My life is out of sorts right now. Though I'm not sure when it was ever in sorts, I am convinced that this is the most out of sorts it has been in a very long time. We are in an undeniable state of limbo right now. And I hate the limbo. It gives me a really uncomfortable feeling in the pit of my stomach. Apparently it is not wise to drink two cups of coffee in the morning when your stomach is already in a state of discomfort.

For the past three months Brian, the girls and I have all been living in one bedroom at my mom's house. It is a rather large bedroom in a rather large house. We have managed to fill this living space with twin bunk beds, a stand-alone twin bed, a queen size bed, an armoire, three small dressers, and a tower dresser along with a few makeshift nightstands. This living arrangement has triggered a variety of responses. There have been moments where I've felt like I should be thankful for the roof over our heads, for the willingness of family in sharing their home with us until we get situated in jobs and life out here. This is probably the thought that I hold onto most vigorously since we have seen firsthand how numerous people (the majority of the world's population actually) live in structures smaller than the size of this bedroom, without electricity or running water.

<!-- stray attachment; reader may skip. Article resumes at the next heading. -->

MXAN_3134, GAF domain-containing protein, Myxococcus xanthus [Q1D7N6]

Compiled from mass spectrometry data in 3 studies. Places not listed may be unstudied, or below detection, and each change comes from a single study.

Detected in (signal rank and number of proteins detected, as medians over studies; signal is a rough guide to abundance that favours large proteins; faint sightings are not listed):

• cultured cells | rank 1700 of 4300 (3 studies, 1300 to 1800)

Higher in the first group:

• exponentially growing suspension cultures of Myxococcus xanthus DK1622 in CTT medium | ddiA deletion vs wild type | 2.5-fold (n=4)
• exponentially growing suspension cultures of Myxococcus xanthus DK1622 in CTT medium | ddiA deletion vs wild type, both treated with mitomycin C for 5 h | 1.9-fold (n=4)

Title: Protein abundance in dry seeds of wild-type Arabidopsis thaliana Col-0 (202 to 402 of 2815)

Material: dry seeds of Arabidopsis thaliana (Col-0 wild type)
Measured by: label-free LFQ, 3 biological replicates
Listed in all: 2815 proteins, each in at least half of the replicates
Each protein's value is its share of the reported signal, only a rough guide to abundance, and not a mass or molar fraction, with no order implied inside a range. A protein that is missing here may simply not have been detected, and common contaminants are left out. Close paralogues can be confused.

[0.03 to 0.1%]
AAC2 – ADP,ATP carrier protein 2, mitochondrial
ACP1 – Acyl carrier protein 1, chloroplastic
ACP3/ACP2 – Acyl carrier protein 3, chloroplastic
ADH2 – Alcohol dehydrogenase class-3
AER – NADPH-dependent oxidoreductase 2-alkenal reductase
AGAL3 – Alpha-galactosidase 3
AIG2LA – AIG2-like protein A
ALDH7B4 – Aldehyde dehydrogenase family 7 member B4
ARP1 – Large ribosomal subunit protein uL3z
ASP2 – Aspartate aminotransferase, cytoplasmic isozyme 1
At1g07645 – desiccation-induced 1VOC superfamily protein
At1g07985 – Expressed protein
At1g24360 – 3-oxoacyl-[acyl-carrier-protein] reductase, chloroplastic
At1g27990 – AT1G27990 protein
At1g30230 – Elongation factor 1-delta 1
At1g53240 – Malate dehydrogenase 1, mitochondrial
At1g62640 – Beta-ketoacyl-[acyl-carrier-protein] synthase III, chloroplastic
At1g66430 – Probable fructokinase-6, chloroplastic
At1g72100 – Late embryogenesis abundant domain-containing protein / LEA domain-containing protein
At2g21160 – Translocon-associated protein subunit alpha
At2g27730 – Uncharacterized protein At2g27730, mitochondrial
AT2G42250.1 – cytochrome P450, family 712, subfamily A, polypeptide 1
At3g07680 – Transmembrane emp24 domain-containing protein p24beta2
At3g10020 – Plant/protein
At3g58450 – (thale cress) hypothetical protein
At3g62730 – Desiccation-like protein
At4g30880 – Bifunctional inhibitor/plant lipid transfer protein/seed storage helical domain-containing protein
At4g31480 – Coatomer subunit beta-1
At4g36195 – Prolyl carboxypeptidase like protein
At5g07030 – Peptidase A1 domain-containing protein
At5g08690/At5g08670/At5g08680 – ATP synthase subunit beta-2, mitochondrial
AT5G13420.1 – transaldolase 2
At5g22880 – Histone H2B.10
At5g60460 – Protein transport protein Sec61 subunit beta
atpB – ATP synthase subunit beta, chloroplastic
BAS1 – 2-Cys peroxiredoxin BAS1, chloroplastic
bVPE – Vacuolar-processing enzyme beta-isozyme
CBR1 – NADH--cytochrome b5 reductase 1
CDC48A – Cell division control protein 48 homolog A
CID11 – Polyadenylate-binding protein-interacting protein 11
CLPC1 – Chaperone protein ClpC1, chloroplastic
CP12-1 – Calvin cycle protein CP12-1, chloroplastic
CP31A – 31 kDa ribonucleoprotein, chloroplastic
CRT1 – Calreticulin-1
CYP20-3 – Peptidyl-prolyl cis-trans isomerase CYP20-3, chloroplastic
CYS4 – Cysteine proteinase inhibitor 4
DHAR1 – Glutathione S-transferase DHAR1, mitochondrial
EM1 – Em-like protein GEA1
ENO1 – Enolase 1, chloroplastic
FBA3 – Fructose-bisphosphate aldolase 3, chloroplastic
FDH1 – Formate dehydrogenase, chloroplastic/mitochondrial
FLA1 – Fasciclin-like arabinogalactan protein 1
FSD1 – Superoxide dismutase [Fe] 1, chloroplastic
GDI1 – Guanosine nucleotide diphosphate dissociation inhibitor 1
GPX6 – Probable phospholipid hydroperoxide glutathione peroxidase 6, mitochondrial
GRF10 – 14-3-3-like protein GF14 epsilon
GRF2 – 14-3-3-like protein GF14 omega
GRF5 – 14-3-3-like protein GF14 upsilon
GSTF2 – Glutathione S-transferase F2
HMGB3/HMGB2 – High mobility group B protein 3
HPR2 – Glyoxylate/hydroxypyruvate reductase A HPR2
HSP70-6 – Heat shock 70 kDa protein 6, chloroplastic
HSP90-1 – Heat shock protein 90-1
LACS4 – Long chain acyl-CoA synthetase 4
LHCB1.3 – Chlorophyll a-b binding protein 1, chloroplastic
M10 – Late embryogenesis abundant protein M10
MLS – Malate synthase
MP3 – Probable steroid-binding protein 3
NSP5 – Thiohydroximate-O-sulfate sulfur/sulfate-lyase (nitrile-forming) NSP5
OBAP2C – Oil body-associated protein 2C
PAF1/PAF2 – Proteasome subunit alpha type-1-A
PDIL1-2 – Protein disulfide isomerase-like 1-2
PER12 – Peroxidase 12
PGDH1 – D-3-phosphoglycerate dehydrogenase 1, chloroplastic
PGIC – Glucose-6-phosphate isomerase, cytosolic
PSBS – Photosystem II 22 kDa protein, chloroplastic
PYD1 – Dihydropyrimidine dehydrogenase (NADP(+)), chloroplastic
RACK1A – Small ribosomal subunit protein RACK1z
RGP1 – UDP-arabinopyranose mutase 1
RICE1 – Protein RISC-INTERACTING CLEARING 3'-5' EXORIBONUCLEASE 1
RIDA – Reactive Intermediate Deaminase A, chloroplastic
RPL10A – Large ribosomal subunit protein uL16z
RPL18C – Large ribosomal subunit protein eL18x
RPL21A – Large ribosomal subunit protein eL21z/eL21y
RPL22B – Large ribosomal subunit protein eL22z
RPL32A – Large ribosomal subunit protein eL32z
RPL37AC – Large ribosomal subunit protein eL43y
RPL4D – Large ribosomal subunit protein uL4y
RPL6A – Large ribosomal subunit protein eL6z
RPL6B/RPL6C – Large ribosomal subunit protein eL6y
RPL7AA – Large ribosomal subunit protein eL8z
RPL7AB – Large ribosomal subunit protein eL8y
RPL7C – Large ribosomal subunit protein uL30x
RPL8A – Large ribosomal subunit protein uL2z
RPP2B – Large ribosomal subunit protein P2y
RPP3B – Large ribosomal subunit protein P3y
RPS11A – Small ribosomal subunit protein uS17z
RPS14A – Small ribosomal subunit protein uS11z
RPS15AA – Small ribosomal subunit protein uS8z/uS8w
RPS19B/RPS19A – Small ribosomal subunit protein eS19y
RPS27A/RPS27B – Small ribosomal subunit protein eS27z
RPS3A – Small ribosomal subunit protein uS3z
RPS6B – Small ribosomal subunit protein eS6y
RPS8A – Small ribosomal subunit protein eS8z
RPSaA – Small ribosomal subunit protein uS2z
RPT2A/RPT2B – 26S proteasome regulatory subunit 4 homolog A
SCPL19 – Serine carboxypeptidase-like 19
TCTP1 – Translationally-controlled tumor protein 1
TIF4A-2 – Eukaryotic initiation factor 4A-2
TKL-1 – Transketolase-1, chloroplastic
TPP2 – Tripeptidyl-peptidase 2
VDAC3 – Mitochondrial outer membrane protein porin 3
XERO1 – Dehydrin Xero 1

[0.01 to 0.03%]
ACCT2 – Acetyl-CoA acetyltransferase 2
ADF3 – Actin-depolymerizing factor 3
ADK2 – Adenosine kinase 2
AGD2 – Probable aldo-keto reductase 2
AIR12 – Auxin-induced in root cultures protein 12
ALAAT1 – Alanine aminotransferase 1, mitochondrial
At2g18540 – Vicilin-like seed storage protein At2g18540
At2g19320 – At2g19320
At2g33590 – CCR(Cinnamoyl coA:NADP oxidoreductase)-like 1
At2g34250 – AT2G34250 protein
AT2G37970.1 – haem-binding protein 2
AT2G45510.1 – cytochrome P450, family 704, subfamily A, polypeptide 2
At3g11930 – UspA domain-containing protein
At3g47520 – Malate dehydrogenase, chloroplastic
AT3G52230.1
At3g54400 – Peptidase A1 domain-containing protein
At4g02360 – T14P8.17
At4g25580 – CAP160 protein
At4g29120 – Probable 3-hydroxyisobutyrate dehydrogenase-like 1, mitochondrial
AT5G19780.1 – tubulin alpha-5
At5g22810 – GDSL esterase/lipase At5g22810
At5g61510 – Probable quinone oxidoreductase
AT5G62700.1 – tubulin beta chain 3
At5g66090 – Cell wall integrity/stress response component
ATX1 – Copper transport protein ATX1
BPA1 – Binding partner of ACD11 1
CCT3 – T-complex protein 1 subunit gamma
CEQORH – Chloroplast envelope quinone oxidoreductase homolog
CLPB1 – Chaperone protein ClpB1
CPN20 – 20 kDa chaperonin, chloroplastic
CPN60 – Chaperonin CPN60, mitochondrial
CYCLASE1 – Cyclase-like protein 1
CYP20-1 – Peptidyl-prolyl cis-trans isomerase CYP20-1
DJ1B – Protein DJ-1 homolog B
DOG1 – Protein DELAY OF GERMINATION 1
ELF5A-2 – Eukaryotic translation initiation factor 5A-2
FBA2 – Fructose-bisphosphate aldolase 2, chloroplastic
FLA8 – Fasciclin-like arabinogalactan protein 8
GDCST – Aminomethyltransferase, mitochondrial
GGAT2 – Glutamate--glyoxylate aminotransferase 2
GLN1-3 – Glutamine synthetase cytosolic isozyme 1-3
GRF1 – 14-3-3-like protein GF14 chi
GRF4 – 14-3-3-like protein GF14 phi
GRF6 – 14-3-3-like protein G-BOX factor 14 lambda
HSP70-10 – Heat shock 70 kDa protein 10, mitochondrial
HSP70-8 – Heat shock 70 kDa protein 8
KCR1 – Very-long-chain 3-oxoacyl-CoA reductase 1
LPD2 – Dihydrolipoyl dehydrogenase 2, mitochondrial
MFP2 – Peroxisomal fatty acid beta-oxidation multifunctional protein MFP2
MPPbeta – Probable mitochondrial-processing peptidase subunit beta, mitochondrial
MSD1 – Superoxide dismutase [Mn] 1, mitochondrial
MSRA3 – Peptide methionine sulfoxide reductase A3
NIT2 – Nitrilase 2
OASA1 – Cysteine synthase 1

There have been moments of embarrassment, most-likely fueled by a sense of shame, during this season as well. Bailey is working on maps in her 3rd grade class and one of her assignments was to draw a map of her bedroom. I asked her if she would rather draw a map of her old room in Washington (out of my own sense of embarrassment) and she simply said, "Mommy...that's not the assignment." She wasn't embarrassed at all. But I, on the other hand, was panicked by what others might think of our family. No matter how much I tried to tell myself to take a deep breath, to accept that this is temporary as we are trying to get things figured out and to refute that sense of insecurity with the truth of how fortunate we really are...I couldn't shake this sense that we must appear to the rest of the world as failures somehow.

I'm still wrestling with this fear of how we appear to the outside world. I'm trying to figure out if it is just culturally-influenced or if there is something much more rooted in my personal sense of identity. I wonder if at the core I have a need for everyone to believe that I have it all together. This state of limbo has made it pretty clear - I definitely do not have it all together. Secret's out people. Actually, I think the secret was out long ago...but now I'm having to face the shattering of that illusion, and how it makes me want to cover up my vulnerability.

For the most part, this state of limbo, has left me feeling frustrated. I'm not a very patient person. We are in the midst of a waiting game - waiting to get my clearance from the state of Colorado to practice psychotherapy, then it will be a waiting game to see if I actually acquire any clients, waiting to hear back from any of the agency jobs I've applied for, waiting until we have some stability in our income in order to purchase a home...waiting, waiting, waiting. I'm not good at waiting. Oops...looks like another secret's out.